I'm trying to reverse an ARM executable. It's for an embedded system, but I don't have any details about the normally targeted environment.

Here's what file shows: ELF 32-bit LSB executable, ARM, EABI4 version 1 (SYSV), statically linked, stripped

I've tried running it on Linux using qemu and the process immediately terminates with the message "Killed". Running strace ./executable returns this:

execve("./executable", ["./executable"], [/*13 vars */] <unfinished ...> +++ killed by SIGKILL +++ Killed

I'm using the Debian Wheezy image from here: https://people.debian.org/~aurel32/qemu/armel/

Any ideas why this is happening?

  • 1
    file doesn't always give the correct output. Try running readelf -A to know specifically the version of ARM.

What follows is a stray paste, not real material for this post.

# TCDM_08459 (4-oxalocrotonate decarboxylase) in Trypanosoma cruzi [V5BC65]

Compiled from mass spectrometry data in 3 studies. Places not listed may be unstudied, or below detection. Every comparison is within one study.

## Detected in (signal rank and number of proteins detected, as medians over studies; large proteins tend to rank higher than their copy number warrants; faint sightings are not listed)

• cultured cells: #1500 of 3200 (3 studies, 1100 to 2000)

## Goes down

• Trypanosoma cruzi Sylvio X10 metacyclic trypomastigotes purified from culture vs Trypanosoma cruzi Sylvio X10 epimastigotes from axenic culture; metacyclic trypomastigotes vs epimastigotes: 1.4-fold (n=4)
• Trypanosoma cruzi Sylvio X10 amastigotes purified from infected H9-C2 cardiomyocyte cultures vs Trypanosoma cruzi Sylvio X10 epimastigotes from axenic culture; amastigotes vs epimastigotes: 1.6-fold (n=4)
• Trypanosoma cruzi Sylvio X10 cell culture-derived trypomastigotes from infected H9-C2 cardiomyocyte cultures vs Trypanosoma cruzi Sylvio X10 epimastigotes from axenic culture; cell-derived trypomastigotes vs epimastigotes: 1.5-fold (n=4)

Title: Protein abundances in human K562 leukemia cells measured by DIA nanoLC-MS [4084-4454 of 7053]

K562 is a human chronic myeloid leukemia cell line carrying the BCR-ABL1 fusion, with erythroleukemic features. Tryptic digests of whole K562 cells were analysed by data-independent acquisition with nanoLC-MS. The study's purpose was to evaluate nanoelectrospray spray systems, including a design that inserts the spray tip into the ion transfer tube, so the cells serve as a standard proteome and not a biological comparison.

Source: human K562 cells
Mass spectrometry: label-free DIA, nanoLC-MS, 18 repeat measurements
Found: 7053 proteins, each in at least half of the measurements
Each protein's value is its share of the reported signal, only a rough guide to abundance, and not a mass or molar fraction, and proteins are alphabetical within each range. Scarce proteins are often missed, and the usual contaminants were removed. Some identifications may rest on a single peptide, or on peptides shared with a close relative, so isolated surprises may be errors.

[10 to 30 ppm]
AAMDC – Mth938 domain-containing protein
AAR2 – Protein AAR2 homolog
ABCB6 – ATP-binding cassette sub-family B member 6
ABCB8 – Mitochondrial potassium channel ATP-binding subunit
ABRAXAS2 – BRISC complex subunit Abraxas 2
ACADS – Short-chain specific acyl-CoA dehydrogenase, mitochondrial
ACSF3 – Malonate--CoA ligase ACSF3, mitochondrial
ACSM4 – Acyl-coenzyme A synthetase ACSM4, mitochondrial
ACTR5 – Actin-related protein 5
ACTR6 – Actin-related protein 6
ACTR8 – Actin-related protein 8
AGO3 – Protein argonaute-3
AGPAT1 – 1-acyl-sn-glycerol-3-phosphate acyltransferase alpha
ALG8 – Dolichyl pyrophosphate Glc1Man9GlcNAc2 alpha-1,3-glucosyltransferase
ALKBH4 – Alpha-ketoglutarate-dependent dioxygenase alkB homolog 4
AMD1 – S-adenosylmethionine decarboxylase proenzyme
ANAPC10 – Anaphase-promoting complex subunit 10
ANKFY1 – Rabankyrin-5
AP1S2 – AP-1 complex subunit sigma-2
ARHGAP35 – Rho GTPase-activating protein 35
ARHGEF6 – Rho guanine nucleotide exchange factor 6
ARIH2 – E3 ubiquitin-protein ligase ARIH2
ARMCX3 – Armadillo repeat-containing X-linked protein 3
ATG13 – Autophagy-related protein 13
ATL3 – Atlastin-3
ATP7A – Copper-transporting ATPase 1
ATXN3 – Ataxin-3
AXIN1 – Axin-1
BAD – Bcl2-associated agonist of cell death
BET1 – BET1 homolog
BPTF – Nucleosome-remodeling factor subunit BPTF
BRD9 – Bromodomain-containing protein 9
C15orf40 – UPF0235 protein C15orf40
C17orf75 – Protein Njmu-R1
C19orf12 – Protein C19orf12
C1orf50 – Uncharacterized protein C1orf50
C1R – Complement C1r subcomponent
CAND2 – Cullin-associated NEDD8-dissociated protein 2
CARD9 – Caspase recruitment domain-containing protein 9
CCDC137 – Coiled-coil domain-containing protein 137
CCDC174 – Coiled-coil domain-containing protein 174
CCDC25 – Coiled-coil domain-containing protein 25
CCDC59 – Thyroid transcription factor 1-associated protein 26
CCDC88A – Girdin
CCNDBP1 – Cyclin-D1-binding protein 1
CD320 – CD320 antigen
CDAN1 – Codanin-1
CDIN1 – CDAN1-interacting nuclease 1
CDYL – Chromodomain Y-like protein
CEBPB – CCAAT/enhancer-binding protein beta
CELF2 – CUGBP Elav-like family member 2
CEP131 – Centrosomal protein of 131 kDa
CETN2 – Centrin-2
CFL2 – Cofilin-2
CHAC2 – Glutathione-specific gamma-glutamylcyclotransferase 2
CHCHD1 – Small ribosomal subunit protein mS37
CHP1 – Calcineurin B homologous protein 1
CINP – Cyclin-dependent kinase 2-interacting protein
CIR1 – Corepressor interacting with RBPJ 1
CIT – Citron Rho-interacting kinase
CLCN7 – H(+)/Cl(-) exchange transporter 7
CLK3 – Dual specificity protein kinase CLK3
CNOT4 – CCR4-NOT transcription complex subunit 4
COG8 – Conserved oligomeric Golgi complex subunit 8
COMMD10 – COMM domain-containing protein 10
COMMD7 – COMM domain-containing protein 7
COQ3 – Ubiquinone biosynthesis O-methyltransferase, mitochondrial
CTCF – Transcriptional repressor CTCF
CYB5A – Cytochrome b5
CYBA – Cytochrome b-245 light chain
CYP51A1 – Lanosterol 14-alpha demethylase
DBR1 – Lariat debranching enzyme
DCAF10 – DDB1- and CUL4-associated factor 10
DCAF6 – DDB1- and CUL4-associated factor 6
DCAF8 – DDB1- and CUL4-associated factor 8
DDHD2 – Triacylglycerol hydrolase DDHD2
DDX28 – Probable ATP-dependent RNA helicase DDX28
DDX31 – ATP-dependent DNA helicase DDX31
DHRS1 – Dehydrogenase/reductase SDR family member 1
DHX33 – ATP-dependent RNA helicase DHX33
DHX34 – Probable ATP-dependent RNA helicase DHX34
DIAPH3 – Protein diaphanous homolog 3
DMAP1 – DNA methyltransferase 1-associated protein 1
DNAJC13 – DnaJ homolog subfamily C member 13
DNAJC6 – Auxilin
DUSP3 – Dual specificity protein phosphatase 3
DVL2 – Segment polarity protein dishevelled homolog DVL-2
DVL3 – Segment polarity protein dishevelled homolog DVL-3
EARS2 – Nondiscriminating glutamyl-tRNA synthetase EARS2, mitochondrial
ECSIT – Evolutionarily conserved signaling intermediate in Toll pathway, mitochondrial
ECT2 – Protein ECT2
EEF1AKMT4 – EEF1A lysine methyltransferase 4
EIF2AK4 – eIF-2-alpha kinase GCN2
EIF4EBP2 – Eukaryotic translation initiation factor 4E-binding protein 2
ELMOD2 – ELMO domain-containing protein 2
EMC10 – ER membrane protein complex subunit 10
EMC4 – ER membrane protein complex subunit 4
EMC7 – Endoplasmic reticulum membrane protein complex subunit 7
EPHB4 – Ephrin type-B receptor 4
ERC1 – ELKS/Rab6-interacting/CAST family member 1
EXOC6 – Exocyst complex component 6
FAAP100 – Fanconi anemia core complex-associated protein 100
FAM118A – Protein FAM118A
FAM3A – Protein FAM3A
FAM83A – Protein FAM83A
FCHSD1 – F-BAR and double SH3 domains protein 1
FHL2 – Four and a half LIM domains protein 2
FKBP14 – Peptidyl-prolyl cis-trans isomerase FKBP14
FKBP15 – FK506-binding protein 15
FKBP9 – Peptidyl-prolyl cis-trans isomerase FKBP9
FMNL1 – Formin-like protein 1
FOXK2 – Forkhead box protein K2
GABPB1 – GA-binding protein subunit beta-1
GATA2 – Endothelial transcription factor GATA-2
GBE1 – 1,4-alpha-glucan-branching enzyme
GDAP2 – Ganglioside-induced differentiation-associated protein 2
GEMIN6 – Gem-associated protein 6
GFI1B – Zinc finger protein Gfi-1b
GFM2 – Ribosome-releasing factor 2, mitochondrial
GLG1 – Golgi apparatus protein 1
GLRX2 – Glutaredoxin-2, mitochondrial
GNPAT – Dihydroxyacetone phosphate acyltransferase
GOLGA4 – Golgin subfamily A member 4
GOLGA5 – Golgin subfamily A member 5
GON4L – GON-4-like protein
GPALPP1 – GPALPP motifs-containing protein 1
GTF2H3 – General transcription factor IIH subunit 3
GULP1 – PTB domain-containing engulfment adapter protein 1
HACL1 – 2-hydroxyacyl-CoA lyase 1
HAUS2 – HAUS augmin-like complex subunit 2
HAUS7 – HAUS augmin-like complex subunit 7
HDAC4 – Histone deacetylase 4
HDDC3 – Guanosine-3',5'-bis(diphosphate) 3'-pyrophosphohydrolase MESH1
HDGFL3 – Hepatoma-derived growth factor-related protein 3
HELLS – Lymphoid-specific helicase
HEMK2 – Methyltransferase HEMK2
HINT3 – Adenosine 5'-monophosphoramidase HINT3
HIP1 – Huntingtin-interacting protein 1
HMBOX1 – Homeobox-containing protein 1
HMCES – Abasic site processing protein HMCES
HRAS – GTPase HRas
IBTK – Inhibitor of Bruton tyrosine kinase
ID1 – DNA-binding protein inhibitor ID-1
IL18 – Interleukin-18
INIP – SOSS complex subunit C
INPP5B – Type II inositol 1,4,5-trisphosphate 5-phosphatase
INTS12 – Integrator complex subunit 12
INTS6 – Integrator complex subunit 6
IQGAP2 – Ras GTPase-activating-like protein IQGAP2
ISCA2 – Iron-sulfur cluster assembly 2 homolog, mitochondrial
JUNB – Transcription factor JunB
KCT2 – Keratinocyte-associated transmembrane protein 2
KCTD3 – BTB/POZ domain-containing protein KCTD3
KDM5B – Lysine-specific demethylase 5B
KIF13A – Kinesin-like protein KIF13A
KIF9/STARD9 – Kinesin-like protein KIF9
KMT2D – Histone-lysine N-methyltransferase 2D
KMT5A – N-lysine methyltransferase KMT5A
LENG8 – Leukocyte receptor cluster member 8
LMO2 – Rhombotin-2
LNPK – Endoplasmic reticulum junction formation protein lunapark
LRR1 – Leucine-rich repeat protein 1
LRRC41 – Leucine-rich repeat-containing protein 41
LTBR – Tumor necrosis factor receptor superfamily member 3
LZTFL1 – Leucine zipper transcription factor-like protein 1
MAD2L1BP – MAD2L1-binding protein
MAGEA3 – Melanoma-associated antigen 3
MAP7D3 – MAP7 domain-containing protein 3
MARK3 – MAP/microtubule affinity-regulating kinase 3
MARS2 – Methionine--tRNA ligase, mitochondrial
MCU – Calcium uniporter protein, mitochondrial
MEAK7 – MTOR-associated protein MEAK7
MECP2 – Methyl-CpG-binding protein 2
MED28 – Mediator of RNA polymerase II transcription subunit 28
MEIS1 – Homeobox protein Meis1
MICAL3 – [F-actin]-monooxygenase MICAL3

– 0xec
    Jan 28, 2019 at 8:17

1 Answer 1


The process may send itself (or it's child processes) the SIGTERM signal as part of an anti-debugging trick. Hunting for that will require you to search for signal-sending APIs like kill and how/when they're being used by the application.

A more simple solution, that is not necessarily RE related, could be that the process is killed by the OOM killer.

To test that, you can run mesg | egrep -i “killed process” inside the emulated machine.

If that's the case, you can easily disable it (add vm.oom-kill = 0 in /etc/sysctl.conf).

Your Answer

By clicking “Post Your Answer”, you agree to our terms of service and acknowledge you have read our privacy policy.

Not the answer you're looking for? Browse other questions tagged or ask your own question.